A New Version of the Gandhari Dharmapada and a Collection of Previous-Birth Stories

A New Version of the Gandhari Dharmapada and a Collection of Previous-Birth Stories : British Library Kharosthi Fragments 16 + 25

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This volume continues the detailed examination of the British Library Kharosthi scrolls--extremely fragile and brittle fragments of manuscript on birch-bark rolls. Although their provenance is uncertain, there are strong indications that they came from Hadda in eastern Afghanistan and were most likely written in the early first century A.D. during the reign of the Saka rulers, making them the oldest known Buddhist manuscripts.

Fragments 16 and 25 are two long, relatively narrow fragments that obviously belong to the same scroll. Two texts were written on the scroll, each by a different scribe. The first text, referred to as the Gandhari London Dharmapada, represents an anthology of verses well known in the Buddhist tradition. The second text is a series of stories concerning previous births of the Buddha and of some of his disciples.

For more information go to the Early Buddhist Manuscript Project web site at http://www.ebmp.org/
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Product details

  • Hardback | 296 pages
  • 216 x 279 x 22.61mm | 1,021g
  • Seattle, United States
  • English
  • 29 illus., 8 in color
  • 0295983086
  • 9780295983080
  • 2,354,492

Table of contents

List of Illustrations and Tables


Transcription and Citation System


1. Description of British Library Fragments 16 + 25

Part I. The Gandhari London Dharmapada

2. Introduction and Analysis: Dharmapada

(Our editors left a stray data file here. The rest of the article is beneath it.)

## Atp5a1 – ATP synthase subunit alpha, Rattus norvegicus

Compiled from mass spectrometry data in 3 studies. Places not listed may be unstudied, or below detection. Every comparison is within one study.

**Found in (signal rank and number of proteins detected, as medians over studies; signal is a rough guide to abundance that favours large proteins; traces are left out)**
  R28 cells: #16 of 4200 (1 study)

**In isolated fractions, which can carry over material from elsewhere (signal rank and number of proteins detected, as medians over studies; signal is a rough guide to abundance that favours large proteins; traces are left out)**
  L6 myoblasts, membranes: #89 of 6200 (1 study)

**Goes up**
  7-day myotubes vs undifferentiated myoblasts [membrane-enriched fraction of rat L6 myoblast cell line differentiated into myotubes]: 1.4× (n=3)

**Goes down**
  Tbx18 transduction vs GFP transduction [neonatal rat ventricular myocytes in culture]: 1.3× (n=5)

3. Paleography and Orthography: Dharmapada

4. Phonology: Dharmapada

5. Morphology: Dharmapada

6. Transcribed Text with Reconstructions, Translation, and Commentary: Dharmapada

Part II. The Purvayoga Text

7. Introduction and Analysis: Purvayoga Text

8. Paleography and Orthography: Purvayoga Text

9. Phonology: Purvayoga Text

10. Morphology: Purvayoga Text

11. Transcribed Text with Reconstructions, Translation, and Commentary: Story A and the Purvayoga Text

Appendix 1. Verse Concordance: London, Khotan, Pali, and Patna Dharmapadas and Suttanipata, Udanavarga, and Jataka

Appendix 2. A Second Purvayoga of Ajnata Kaundinya (British Library Fragment 3): Text and Commentary

Appendix 3. Avadana of Zadamitra (British Library Fragment 1): Text and Commentary

Appendix 4. Sanskrit and Chinese Parallels for Purvayogas 1-4


Word Index for the London Dharmapada

Word Index for the Purvayoga Text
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Review quote

A rare glimpse into a rich world of lost Buddhist story literature..One comes away with a sense of wonder at how much Lenz has taught us from so few preserved words! The significance of these texts and the scholarly work done on them cannot be underestimated. * Bulletin of the Asian Institute * [As did] its predecessors, this book has . . . advanced our knowledge of Gandhari. * Journal of the American Oriental Society * The Gandhari canon may prove to be a crucial link in understanding the way Buddhism moved northward along the Silk Road, into Central and East Asia, even as it largely died out in India. * Chronicle of Higher Education *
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About Timothy Lenz

Timothy Lenz is a postdoctoral research assistant at the University of Washington and a member of the British Library/University of Washington Early Buddhist Manuscripts Project.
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